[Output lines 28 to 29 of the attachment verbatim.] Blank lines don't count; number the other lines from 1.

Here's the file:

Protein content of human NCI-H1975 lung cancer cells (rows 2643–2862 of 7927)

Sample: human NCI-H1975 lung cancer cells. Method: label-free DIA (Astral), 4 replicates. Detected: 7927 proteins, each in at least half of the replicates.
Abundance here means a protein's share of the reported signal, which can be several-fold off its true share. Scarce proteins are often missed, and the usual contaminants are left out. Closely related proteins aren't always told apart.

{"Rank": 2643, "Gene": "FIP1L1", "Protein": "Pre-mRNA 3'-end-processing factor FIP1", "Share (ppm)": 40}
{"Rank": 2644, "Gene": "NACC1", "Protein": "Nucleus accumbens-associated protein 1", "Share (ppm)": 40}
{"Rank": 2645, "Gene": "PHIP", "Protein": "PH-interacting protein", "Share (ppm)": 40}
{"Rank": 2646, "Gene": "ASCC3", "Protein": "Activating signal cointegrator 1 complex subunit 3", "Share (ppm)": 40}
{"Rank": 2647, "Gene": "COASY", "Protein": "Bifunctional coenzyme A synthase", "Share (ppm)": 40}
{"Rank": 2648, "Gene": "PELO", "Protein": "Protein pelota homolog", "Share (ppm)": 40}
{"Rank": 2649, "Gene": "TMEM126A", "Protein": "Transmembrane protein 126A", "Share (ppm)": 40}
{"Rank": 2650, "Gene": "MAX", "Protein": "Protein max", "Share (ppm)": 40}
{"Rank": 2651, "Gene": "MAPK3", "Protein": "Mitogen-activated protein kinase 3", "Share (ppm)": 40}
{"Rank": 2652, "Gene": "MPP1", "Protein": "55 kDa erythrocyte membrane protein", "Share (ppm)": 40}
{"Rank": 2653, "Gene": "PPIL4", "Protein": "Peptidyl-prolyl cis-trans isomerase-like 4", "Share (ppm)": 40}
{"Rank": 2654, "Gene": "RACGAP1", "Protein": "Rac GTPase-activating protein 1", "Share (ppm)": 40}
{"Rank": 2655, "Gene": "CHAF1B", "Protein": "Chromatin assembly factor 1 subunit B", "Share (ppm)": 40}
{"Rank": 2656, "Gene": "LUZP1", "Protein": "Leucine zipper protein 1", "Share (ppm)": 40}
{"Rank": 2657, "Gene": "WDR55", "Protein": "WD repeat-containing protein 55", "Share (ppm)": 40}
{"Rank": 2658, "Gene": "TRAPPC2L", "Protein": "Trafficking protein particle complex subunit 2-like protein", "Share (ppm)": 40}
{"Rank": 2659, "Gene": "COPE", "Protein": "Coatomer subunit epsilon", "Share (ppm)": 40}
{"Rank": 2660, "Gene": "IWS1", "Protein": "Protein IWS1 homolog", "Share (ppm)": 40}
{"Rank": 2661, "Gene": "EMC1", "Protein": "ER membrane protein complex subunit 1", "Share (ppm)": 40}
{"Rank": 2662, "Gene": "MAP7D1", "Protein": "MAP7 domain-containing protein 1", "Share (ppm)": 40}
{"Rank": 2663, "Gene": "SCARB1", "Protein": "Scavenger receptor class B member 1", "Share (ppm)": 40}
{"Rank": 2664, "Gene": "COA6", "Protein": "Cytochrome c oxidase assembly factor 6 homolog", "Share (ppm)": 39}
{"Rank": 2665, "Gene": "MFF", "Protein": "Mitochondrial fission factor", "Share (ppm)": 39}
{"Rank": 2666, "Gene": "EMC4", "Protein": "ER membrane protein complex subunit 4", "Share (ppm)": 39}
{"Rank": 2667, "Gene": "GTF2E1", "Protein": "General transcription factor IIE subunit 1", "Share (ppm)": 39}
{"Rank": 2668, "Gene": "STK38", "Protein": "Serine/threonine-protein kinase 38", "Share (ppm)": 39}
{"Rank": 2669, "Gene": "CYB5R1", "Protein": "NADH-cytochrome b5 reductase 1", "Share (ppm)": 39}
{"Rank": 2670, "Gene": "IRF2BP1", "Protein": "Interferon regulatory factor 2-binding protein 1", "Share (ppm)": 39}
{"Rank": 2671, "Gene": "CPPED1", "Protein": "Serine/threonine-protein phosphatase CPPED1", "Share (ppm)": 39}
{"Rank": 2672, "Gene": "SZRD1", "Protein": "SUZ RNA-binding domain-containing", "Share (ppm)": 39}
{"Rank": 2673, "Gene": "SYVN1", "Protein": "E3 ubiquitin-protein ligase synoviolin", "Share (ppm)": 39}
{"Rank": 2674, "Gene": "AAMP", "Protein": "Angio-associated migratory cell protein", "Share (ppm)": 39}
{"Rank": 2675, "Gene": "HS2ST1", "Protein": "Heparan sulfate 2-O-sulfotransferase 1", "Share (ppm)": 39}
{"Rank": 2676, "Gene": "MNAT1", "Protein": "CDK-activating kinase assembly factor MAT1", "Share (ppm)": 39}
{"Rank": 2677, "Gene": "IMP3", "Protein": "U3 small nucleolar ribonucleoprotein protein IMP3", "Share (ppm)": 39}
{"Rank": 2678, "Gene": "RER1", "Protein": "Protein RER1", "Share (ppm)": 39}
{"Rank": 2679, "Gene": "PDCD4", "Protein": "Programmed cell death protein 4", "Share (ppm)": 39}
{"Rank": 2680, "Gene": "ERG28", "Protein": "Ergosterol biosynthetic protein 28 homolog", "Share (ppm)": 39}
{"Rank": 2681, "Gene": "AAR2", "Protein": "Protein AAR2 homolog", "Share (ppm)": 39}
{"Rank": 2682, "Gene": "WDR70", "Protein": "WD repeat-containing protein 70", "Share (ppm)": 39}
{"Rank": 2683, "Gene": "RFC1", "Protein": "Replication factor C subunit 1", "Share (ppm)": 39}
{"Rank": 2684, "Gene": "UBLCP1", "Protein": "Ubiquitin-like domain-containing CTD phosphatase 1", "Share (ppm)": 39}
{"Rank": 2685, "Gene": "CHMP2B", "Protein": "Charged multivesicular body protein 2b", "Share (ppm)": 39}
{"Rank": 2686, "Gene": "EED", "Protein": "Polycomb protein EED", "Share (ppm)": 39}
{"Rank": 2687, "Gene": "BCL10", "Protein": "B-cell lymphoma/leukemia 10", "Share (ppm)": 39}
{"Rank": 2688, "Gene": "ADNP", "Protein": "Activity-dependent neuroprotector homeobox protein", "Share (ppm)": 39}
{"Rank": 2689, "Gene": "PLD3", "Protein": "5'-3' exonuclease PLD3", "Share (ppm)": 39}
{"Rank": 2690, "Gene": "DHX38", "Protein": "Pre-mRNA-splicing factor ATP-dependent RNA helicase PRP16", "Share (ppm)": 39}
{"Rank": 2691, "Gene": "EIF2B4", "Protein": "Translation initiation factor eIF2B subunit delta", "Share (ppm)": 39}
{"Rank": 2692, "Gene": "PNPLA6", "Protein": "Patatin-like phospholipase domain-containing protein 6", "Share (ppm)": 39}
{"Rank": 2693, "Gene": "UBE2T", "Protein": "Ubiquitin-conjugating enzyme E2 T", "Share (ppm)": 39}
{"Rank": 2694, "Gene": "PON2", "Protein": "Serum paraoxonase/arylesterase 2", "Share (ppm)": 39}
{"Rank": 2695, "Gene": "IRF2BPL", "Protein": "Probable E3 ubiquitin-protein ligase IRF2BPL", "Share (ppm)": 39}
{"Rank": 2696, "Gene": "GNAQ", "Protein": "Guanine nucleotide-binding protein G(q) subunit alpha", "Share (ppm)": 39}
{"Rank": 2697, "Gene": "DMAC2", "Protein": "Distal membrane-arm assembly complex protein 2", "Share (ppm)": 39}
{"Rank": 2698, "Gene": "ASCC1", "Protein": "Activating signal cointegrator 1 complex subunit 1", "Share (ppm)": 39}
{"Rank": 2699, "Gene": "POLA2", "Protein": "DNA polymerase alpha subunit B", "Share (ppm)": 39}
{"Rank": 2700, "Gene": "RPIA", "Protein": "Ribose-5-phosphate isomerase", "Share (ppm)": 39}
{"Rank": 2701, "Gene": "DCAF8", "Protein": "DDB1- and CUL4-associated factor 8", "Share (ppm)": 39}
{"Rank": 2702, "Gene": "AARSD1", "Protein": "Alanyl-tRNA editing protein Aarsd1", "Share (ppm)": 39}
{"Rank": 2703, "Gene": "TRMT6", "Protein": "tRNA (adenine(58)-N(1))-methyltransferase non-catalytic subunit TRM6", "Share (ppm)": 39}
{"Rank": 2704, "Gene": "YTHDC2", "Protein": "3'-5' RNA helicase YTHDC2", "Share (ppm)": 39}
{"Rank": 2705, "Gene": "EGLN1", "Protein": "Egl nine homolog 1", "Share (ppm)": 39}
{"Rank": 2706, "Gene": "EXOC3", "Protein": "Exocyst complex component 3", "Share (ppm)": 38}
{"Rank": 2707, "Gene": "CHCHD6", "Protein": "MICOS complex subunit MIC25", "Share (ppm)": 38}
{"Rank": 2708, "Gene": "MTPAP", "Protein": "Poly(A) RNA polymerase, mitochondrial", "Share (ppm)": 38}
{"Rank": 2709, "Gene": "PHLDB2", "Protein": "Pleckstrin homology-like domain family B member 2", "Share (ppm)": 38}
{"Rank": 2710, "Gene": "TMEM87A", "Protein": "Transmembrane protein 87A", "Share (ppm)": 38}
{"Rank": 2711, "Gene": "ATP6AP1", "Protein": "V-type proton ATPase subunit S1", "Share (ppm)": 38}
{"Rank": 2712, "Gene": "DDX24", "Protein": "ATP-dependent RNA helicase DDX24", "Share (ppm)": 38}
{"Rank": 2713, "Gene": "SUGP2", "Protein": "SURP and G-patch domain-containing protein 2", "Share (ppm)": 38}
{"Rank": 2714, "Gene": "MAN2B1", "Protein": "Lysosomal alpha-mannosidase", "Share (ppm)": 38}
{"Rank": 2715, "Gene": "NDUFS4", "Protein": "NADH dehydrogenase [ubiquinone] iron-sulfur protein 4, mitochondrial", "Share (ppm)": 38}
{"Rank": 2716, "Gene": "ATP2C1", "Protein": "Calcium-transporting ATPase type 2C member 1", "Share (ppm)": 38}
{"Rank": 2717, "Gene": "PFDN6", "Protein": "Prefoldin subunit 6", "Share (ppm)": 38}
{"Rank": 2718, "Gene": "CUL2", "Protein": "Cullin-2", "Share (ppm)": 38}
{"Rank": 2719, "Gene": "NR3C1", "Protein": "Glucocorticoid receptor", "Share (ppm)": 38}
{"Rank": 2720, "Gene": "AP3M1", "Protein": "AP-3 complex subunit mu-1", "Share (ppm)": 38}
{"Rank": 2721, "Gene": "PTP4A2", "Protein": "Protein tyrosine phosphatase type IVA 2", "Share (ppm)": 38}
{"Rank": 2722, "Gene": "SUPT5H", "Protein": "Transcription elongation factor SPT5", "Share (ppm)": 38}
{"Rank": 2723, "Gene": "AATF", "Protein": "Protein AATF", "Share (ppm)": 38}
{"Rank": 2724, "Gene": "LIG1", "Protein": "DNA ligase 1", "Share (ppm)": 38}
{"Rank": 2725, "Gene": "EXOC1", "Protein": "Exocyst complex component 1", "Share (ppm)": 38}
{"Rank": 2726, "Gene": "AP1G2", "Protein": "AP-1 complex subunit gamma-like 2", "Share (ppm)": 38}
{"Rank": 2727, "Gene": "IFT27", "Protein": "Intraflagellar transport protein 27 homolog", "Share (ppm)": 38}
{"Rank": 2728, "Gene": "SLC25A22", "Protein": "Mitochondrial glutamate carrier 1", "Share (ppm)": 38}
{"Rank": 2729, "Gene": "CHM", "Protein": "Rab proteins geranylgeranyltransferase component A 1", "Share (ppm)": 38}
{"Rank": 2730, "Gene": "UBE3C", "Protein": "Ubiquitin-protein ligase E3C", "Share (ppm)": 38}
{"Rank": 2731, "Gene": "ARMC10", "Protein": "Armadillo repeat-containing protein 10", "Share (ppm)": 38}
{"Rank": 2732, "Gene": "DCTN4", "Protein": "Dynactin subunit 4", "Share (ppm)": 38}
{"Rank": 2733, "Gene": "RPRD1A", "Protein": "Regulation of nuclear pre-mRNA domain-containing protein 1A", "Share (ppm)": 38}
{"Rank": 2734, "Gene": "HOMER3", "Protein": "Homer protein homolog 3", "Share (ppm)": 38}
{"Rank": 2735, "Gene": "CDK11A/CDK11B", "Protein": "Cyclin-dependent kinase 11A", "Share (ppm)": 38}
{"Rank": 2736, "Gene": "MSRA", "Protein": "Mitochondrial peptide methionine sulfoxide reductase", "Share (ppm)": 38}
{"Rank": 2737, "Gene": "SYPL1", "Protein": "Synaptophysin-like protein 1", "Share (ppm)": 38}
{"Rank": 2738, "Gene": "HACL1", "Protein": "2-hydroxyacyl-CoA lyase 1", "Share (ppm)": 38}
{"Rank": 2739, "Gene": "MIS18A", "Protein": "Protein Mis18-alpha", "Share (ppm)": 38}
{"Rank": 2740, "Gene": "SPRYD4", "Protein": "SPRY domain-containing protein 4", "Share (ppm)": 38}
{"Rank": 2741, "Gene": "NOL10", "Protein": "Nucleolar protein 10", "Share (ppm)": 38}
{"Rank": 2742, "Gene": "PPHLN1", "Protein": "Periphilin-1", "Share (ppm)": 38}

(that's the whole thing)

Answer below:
{"Rank": 2667, "Gene": "GTF2E1", "Protein": "General transcription factor IIE subunit 1", "Share (ppm)": 39}
{"Rank": 2668, "Gene": "STK38", "Protein": "Serine/threonine-protein kinase 38", "Share (ppm)": 39}